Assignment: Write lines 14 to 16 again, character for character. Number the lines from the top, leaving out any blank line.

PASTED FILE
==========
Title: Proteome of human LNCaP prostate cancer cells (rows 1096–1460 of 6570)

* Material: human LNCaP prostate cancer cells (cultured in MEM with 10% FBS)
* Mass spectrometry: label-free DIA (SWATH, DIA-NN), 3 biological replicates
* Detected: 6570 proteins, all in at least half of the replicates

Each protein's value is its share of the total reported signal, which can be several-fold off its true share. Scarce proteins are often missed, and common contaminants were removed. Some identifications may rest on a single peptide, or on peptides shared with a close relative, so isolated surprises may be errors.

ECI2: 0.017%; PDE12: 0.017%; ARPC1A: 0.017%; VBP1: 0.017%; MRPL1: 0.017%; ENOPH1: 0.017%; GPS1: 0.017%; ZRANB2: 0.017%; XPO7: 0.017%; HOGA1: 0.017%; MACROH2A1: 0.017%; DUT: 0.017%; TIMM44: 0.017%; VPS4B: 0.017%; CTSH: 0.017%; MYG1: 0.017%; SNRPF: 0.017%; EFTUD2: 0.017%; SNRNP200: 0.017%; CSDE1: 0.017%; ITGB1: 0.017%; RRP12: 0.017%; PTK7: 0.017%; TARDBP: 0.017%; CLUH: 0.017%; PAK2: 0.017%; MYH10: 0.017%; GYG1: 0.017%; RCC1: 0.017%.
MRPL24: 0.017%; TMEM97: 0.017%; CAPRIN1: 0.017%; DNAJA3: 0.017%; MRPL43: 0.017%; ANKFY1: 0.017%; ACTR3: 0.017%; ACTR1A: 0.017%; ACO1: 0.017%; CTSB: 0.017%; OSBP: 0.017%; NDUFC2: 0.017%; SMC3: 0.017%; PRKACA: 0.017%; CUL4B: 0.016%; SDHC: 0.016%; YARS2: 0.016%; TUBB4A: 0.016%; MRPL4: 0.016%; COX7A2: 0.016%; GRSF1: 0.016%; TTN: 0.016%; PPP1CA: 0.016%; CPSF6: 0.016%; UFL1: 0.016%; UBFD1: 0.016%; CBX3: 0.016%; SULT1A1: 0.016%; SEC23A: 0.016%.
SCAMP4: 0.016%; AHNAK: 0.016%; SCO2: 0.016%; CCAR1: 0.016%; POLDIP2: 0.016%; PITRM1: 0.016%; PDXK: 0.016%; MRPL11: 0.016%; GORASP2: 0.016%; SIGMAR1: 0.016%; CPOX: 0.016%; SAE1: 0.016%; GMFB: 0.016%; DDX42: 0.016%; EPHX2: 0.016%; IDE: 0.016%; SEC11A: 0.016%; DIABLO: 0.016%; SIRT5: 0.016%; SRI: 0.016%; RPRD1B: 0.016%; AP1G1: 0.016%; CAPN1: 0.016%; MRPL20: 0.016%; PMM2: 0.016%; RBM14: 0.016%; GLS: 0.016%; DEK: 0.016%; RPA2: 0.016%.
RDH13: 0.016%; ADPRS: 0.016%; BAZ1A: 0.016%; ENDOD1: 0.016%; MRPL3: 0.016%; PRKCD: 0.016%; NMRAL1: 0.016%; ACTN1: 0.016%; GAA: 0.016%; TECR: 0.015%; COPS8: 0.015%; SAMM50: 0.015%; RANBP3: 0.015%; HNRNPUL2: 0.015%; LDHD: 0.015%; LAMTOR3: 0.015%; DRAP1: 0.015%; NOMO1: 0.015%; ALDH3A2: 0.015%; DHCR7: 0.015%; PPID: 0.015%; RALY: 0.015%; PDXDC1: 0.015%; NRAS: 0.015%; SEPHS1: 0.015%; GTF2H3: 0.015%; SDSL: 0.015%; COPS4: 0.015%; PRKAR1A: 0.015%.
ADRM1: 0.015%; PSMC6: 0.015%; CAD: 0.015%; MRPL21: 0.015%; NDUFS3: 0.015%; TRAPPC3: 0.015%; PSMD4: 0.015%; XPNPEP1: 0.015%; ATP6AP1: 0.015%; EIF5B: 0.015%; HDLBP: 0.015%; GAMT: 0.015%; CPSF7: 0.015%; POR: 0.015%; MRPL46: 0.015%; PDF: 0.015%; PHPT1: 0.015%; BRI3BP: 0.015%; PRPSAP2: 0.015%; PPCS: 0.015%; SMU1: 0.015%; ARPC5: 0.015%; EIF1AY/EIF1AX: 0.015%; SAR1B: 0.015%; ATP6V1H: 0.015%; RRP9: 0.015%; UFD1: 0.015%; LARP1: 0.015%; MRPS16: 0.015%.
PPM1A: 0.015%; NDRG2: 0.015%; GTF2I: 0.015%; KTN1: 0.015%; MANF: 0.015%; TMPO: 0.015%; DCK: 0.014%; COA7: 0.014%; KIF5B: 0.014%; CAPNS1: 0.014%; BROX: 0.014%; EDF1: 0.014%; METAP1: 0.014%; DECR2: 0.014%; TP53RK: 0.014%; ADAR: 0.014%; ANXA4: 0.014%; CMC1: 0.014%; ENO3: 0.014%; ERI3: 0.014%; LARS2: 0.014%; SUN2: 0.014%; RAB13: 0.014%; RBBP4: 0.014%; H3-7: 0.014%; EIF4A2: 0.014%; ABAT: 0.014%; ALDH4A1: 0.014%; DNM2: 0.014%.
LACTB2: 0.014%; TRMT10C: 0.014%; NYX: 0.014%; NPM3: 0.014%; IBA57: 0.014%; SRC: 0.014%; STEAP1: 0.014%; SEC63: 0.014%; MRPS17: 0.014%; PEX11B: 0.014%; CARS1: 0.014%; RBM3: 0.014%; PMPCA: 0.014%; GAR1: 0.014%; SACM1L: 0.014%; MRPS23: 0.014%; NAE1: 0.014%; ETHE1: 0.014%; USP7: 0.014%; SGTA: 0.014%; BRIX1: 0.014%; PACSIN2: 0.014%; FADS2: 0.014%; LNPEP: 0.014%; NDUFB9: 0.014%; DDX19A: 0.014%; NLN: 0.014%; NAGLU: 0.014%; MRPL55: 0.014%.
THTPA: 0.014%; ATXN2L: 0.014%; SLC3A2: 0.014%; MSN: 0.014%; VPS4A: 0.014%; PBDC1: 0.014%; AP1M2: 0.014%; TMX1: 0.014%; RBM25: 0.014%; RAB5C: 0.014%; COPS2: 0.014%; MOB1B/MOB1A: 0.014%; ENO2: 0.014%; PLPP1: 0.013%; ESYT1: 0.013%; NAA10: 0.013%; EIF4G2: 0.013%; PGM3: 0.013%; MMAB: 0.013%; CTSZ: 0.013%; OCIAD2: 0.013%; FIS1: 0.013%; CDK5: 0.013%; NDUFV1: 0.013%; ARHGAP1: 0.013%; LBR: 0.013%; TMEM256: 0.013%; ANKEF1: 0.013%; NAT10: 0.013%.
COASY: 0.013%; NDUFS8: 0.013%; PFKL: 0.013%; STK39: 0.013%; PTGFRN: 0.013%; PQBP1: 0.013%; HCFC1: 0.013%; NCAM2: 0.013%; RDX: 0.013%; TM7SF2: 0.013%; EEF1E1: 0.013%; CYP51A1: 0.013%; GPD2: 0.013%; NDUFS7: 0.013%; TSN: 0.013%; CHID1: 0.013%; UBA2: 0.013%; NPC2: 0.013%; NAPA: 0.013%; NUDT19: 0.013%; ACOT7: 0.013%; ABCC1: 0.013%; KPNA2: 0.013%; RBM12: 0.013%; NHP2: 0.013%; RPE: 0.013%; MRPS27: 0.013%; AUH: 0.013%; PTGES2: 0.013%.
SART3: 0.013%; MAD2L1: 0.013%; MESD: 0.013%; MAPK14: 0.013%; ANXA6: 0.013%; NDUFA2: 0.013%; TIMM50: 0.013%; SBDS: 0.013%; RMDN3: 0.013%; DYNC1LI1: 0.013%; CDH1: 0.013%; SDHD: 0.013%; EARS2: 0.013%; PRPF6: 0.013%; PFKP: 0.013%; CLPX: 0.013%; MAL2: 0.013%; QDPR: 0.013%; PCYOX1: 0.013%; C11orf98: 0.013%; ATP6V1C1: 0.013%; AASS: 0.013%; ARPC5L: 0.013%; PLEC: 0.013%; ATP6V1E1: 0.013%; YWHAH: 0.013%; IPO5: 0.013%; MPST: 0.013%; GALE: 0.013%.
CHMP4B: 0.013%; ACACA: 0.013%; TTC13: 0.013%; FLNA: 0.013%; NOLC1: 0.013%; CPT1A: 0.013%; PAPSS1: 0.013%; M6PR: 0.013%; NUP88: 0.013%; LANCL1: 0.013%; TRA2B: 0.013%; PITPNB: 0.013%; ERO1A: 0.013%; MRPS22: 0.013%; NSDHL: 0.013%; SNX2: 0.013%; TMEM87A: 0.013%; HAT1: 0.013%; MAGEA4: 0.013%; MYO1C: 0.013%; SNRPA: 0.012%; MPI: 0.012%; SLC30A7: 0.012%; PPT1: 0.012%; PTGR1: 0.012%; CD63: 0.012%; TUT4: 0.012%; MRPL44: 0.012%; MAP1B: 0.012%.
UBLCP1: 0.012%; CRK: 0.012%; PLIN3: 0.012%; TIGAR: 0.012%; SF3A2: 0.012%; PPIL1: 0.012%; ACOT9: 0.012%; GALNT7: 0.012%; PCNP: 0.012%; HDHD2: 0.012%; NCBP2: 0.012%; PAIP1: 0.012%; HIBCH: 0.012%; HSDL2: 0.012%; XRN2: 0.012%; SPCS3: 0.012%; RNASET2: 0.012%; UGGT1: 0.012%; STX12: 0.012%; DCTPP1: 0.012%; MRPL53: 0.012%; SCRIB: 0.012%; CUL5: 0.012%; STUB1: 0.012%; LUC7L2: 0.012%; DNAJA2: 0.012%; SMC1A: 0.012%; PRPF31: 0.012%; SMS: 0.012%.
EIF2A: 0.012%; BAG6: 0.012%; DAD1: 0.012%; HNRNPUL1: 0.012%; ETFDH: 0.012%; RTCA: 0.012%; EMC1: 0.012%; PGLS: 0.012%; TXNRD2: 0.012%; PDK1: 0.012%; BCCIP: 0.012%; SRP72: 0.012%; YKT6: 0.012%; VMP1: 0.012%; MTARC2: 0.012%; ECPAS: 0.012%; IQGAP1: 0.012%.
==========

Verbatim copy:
COASY: 0.013%; NDUFS8: 0.013%; PFKL: 0.013%; STK39: 0.013%; PTGFRN: 0.013%; PQBP1: 0.013%; HCFC1: 0.013%; NCAM2: 0.013%; RDX: 0.013%; TM7SF2: 0.013%; EEF1E1: 0.013%; CYP51A1: 0.013%; GPD2: 0.013%; NDUFS7: 0.013%; TSN: 0.013%; CHID1: 0.013%; UBA2: 0.013%; NPC2: 0.013%; NAPA: 0.013%; NUDT19: 0.013%; ACOT7: 0.013%; ABCC1: 0.013%; KPNA2: 0.013%; RBM12: 0.013%; NHP2: 0.013%; RPE: 0.013%; MRPS27: 0.013%; AUH: 0.013%; PTGES2: 0.013%.
SART3: 0.013%; MAD2L1: 0.013%; MESD: 0.013%; MAPK14: 0.013%; ANXA6: 0.013%; NDUFA2: 0.013%; TIMM50: 0.013%; SBDS: 0.013%; RMDN3: 0.013%; DYNC1LI1: 0.013%; CDH1: 0.013%; SDHD: 0.013%; EARS2: 0.013%; PRPF6: 0.013%; PFKP: 0.013%; CLPX: 0.013%; MAL2: 0.013%; QDPR: 0.013%; PCYOX1: 0.013%; C11orf98: 0.013%; ATP6V1C1: 0.013%; AASS: 0.013%; ARPC5L: 0.013%; PLEC: 0.013%; ATP6V1E1: 0.013%; YWHAH: 0.013%; IPO5: 0.013%; MPST: 0.013%; GALE: 0.013%.
CHMP4B: 0.013%; ACACA: 0.013%; TTC13: 0.013%; FLNA: 0.013%; NOLC1: 0.013%; CPT1A: 0.013%; PAPSS1: 0.013%; M6PR: 0.013%; NUP88: 0.013%; LANCL1: 0.013%; TRA2B: 0.013%; PITPNB: 0.013%; ERO1A: 0.013%; MRPS22: 0.013%; NSDHL: 0.013%; SNX2: 0.013%; TMEM87A: 0.013%; HAT1: 0.013%; MAGEA4: 0.013%; MYO1C: 0.013%; SNRPA: 0.012%; MPI: 0.012%; SLC30A7: 0.012%; PPT1: 0.012%; PTGR1: 0.012%; CD63: 0.012%; TUT4: 0.012%; MRPL44: 0.012%; MAP1B: 0.012%.